A few kilometers before we reached Koh Kong, around 10 am, the driver said were stopping for a swim at Tatai Waterfalls. The van traveled on something like a dirt path away from the main highway for something like half kilometer, then we came upon a small er and really steep path and the driver told us we just had to go on by foot. Okay, I’m a total klutz and I just keep imagining myself simply tripping and rolling over and just finding myself plunging on the waterfalls.

None of that happened though, thankfully Hi-ace had the good sense to order me to remove my slippers so I could go down barefooot. God! Even Chinks got there ahead of me. It was really that steep and I wasn’t even carrying anything. You could guess how amazed I was when I saw my nieces carting their luggages (which they told me has their clothes so they could change after swimming), and they were going down the steep hill like it was nothing.

And was it worth climbing down? Totally! The water levels were not so high so the river was gently flowing. We had to climb down a couple more rock formations, and wow! just wow! something like 4 meters of thundering water and it was awesome! The water was crystal clear, you can actually see little fishes swimming all over.. The kids had a great time swimming and of course, we adults had a picnic! I think any Cambodian outing is incomplete without this… I know my description won’t do justice to Tatai Waterfall, so here are the photos..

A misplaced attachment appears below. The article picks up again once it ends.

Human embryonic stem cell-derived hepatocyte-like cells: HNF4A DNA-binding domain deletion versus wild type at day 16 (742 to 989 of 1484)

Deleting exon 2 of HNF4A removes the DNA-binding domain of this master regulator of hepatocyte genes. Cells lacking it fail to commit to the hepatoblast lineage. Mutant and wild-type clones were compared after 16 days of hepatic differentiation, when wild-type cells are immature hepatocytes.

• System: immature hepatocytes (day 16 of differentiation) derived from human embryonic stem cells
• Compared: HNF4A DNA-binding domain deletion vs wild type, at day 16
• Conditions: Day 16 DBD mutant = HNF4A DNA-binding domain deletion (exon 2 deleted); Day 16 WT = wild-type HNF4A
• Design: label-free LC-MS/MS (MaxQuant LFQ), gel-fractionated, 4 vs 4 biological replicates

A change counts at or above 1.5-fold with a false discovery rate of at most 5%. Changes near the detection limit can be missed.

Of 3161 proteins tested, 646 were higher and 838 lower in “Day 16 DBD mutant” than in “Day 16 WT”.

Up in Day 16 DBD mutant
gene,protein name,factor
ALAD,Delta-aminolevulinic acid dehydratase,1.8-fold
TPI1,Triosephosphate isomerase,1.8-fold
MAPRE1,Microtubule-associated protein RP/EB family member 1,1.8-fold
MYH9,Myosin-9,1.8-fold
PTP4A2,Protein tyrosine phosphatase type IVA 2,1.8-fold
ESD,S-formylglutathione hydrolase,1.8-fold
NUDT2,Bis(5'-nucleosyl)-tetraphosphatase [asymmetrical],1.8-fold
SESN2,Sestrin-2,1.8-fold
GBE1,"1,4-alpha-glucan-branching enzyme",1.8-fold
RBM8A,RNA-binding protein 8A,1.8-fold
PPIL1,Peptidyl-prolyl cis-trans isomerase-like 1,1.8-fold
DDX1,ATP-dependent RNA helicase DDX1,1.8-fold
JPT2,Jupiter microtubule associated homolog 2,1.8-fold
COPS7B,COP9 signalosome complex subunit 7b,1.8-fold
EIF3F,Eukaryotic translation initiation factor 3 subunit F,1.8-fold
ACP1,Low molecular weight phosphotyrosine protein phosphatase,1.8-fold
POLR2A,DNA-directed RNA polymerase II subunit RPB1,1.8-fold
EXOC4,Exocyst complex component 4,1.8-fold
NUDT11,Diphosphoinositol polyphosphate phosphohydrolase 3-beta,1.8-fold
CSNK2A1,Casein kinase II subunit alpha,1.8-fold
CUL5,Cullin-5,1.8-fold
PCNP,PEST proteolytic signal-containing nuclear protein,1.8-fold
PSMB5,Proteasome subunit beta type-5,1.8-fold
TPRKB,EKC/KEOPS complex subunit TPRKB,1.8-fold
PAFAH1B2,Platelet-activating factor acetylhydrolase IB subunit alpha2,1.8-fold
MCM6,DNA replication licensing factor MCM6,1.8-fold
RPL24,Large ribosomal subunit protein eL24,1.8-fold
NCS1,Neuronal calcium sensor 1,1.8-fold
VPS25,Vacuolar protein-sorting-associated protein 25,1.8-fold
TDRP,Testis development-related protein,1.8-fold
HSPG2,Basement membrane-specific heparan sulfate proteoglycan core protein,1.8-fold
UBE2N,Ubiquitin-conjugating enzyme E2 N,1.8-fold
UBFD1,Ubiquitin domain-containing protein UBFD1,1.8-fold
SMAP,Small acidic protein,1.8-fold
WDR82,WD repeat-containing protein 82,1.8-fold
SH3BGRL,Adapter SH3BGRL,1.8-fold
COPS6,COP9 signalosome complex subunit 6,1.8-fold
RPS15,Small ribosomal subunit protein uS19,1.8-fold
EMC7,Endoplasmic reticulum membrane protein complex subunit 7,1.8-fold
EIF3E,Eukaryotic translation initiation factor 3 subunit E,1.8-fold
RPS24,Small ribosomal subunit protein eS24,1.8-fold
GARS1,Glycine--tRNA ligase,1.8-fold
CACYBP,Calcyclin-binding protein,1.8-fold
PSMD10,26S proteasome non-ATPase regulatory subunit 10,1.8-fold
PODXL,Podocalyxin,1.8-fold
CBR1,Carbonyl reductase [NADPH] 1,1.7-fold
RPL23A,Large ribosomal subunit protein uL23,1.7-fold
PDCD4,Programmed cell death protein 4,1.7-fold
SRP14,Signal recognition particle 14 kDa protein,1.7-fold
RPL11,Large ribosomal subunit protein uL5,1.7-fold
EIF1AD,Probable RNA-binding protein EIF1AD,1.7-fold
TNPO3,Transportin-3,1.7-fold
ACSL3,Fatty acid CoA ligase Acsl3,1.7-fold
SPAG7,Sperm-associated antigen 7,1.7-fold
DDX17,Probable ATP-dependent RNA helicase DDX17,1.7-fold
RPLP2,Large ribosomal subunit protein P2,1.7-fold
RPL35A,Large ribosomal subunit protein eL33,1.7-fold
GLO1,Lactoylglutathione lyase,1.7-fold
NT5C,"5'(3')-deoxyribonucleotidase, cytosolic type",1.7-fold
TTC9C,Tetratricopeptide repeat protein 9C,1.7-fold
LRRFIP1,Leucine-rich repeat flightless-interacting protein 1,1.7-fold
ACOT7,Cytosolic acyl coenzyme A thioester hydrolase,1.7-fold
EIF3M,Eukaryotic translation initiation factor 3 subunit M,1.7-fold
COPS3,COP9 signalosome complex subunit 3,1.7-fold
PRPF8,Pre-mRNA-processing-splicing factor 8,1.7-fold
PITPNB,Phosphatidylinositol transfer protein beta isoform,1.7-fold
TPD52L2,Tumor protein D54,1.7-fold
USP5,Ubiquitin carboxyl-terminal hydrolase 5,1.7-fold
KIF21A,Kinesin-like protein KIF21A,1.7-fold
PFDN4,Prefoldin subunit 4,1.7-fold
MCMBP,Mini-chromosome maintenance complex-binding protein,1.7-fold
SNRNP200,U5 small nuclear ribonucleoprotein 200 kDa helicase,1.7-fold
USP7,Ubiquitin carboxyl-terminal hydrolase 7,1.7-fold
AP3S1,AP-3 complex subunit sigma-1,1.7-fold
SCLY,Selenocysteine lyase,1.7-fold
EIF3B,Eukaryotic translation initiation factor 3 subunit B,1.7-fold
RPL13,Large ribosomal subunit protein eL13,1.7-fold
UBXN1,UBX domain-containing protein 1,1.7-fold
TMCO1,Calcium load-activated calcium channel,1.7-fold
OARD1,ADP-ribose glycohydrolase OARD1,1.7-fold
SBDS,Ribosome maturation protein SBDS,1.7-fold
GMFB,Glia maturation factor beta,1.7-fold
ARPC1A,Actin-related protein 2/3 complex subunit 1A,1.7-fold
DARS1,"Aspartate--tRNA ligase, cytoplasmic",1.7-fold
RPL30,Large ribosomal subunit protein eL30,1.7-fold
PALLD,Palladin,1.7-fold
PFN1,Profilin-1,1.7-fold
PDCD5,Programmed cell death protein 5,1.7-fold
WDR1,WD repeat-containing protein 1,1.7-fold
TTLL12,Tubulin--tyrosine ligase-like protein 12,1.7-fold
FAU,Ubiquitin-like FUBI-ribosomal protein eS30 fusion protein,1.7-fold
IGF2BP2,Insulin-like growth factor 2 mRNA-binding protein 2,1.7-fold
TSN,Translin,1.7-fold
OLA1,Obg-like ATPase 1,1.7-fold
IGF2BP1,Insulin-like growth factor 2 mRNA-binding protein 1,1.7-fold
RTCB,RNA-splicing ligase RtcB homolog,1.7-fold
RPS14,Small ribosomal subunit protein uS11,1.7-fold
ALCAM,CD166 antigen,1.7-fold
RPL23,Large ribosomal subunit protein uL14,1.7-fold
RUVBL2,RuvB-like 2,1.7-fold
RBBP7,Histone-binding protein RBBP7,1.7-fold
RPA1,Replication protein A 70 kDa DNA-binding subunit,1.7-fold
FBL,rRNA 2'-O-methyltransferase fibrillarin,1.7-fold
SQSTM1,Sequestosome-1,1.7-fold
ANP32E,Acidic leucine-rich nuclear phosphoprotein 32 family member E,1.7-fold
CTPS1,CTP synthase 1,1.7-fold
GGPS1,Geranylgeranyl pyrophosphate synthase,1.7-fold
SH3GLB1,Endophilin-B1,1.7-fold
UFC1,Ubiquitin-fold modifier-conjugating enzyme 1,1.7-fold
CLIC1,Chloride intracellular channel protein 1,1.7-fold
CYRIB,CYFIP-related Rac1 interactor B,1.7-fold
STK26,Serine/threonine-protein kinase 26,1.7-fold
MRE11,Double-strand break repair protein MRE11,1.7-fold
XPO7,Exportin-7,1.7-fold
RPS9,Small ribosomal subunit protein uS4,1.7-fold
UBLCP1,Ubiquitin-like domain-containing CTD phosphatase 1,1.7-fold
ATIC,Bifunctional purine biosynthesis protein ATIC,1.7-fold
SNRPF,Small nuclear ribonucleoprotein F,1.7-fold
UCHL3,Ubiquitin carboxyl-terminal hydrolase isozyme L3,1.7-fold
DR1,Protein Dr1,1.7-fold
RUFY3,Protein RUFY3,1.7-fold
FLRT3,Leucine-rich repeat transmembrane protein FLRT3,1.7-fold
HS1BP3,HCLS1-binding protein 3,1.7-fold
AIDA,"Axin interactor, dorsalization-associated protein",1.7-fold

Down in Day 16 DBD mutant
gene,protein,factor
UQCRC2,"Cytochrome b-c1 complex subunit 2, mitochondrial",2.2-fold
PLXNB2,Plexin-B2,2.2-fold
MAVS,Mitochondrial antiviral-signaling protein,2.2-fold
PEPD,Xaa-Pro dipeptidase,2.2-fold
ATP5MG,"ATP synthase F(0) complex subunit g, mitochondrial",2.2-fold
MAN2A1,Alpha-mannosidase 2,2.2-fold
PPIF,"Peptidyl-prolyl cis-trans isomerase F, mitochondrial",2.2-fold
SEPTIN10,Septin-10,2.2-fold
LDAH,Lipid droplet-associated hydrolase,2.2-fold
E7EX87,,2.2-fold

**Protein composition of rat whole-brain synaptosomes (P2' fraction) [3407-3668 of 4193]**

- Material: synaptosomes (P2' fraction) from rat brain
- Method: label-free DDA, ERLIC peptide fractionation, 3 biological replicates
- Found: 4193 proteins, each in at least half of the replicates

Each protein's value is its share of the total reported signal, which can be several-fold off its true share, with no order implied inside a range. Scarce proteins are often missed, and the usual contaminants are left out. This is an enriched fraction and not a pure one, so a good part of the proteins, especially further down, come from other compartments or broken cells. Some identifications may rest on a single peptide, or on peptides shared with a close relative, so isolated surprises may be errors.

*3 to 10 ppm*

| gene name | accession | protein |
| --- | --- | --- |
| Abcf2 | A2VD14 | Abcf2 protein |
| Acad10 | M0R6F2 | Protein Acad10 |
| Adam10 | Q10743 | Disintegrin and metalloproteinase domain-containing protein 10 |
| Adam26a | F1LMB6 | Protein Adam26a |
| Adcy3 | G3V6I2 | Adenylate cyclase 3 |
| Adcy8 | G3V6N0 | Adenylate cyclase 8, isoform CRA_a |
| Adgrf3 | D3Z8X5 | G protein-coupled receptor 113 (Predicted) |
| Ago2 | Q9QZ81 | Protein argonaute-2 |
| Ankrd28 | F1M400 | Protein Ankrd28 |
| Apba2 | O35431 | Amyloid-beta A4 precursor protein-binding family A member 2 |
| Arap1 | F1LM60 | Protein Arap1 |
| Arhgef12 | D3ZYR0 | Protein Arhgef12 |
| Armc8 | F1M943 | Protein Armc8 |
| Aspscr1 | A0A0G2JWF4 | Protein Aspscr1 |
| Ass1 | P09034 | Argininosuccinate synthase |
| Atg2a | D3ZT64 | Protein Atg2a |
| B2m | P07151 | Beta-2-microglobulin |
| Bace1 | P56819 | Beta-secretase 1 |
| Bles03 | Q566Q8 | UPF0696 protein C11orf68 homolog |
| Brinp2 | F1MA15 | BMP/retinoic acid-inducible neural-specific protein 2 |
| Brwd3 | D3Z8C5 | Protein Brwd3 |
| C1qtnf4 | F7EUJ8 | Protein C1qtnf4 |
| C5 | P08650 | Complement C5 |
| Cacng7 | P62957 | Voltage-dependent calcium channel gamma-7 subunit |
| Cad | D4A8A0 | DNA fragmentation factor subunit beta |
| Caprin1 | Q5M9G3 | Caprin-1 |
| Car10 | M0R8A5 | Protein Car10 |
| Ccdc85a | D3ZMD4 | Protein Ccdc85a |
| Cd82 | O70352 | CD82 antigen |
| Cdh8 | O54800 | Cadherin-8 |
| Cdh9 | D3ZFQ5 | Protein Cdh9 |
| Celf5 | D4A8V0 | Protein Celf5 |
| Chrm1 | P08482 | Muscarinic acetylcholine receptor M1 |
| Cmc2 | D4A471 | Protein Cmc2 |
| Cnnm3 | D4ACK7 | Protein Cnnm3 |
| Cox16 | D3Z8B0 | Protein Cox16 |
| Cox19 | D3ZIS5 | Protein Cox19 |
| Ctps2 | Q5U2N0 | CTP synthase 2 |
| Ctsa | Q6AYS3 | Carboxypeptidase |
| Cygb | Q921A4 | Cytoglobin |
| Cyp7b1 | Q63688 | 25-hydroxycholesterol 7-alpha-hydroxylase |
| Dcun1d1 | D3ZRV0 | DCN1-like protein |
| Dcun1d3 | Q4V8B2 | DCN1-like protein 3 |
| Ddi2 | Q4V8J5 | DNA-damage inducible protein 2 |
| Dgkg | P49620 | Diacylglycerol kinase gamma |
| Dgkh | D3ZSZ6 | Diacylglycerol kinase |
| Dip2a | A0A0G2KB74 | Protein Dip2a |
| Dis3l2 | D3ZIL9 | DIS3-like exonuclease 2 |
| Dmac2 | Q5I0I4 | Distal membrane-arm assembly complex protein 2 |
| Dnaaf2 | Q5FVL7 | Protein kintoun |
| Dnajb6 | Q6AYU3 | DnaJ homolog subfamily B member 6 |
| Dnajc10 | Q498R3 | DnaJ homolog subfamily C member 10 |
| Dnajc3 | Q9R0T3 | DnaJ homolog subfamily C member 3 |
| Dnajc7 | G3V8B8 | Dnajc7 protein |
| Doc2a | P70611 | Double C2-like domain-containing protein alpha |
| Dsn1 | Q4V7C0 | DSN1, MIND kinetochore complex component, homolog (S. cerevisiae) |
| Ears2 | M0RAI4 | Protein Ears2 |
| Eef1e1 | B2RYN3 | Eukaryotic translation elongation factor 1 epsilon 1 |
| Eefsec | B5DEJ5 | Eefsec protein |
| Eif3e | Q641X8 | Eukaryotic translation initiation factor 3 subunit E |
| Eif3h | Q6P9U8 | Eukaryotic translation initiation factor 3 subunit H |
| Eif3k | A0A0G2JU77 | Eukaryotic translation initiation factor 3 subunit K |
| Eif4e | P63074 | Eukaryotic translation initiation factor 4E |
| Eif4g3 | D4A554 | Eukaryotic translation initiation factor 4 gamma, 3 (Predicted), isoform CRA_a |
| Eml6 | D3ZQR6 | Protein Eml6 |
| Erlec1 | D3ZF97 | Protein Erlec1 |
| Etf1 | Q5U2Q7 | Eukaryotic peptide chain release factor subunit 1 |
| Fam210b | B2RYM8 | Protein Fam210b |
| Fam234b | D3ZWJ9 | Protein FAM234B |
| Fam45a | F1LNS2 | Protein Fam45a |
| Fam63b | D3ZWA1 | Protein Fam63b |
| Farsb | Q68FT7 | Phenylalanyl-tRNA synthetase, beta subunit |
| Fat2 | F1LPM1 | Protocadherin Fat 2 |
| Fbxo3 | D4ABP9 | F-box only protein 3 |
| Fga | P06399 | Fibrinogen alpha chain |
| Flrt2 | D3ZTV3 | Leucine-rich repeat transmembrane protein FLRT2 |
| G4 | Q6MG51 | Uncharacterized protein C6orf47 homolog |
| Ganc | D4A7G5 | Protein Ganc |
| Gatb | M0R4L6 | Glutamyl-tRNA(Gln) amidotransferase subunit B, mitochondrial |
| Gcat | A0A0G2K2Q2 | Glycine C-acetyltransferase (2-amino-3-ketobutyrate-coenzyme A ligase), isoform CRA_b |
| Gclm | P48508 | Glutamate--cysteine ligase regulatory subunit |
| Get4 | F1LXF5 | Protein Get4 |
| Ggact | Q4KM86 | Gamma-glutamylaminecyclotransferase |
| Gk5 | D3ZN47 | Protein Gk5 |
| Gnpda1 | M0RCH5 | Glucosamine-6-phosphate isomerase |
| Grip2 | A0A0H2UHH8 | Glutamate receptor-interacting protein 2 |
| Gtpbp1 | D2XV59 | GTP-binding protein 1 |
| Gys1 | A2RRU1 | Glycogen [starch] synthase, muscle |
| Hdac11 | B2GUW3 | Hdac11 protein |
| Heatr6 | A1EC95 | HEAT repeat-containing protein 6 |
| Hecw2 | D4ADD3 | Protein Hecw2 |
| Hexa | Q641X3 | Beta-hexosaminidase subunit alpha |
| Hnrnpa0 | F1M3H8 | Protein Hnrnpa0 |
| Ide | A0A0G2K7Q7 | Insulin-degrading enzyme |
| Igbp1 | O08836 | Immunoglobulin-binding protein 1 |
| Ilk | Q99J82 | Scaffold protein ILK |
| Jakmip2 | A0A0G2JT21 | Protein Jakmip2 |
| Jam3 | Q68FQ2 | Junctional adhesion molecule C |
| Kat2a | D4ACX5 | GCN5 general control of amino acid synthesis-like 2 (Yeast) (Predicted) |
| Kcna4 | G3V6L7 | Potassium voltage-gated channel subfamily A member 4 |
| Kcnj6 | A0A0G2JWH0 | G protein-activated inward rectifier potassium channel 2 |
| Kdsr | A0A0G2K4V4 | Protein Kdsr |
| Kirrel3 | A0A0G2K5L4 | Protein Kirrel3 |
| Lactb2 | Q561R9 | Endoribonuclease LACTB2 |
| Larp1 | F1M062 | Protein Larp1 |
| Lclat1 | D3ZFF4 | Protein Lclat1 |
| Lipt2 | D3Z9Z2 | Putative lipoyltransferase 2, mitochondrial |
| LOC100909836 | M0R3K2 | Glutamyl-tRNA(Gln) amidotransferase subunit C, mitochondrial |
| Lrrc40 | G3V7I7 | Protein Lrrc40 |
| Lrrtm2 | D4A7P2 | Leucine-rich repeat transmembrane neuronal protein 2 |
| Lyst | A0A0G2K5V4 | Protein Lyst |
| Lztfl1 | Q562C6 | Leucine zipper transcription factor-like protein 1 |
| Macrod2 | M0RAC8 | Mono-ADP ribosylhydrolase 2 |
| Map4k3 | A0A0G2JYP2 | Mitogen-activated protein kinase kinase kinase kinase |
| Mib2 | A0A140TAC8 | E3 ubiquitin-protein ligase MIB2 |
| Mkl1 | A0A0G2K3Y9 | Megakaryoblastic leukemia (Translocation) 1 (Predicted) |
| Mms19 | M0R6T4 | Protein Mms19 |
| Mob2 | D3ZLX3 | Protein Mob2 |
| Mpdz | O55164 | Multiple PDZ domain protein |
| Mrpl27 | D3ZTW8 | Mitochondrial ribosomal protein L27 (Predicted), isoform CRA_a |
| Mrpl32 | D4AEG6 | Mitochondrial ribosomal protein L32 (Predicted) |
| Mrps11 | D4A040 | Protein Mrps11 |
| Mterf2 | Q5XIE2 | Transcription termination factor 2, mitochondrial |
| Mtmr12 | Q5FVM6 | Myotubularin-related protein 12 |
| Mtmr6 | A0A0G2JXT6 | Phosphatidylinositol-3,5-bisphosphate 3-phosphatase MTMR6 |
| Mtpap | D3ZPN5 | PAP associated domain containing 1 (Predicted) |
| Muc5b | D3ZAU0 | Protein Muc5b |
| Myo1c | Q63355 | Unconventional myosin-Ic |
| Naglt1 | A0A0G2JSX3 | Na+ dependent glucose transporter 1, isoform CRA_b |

After about two hours swimming, we all had to go.. It was hard to do, it was just so pretty I could even live there (if there was a Starbucks right beside my hut, yeah!) and another reason I didn’t want to leave, was that I was scared of climbing up the hill to get to the van. Going down was another matter but going up, wow! I went with a headstart of 15 minutes, I was really panting (and scared I was having a heart attack!) and those kids still caught up me. Hahaha and they kept laughing at me..

More later..

4 Replies to “Koh Kong Trip Part I: Tatai Waterfalls”

  1. This is really very beautiful place I really like the water fall a lot and i wanna go there as soon as possible thanks.

  2. Okay, that did it!
    I’ll make it a goal to re-visit Koh Kong in 2010 =) The first time I was there was in 2001, and Koh Kong had a wild, jungle feel to it. The roads were unpaved and hidden amidst thick vegetation, we crossed three rivers on a rickety boat, and the dust, don’t get me started talking about the dust hehehe. But it  was worth every inconvenience. We went to visit the mangrove forests, and installed micro-chips (trackers) on a number of Royal turtles before releasing them to their habitats. Aah, fun times! Interesting to see the changes now.

  3. the diff talaga z, sabi nila were the paved roads. parang going to baguio dating.. plus no more getting down to ride boats to cross rivers (although parang type ko sumakay ng boats). all bridges are up..

    punta kayo ulit.. we went to the mangrove forest din and there’s this new hanging bridge na super cool, tuwang tuwa ako..

    will post the second part soon =)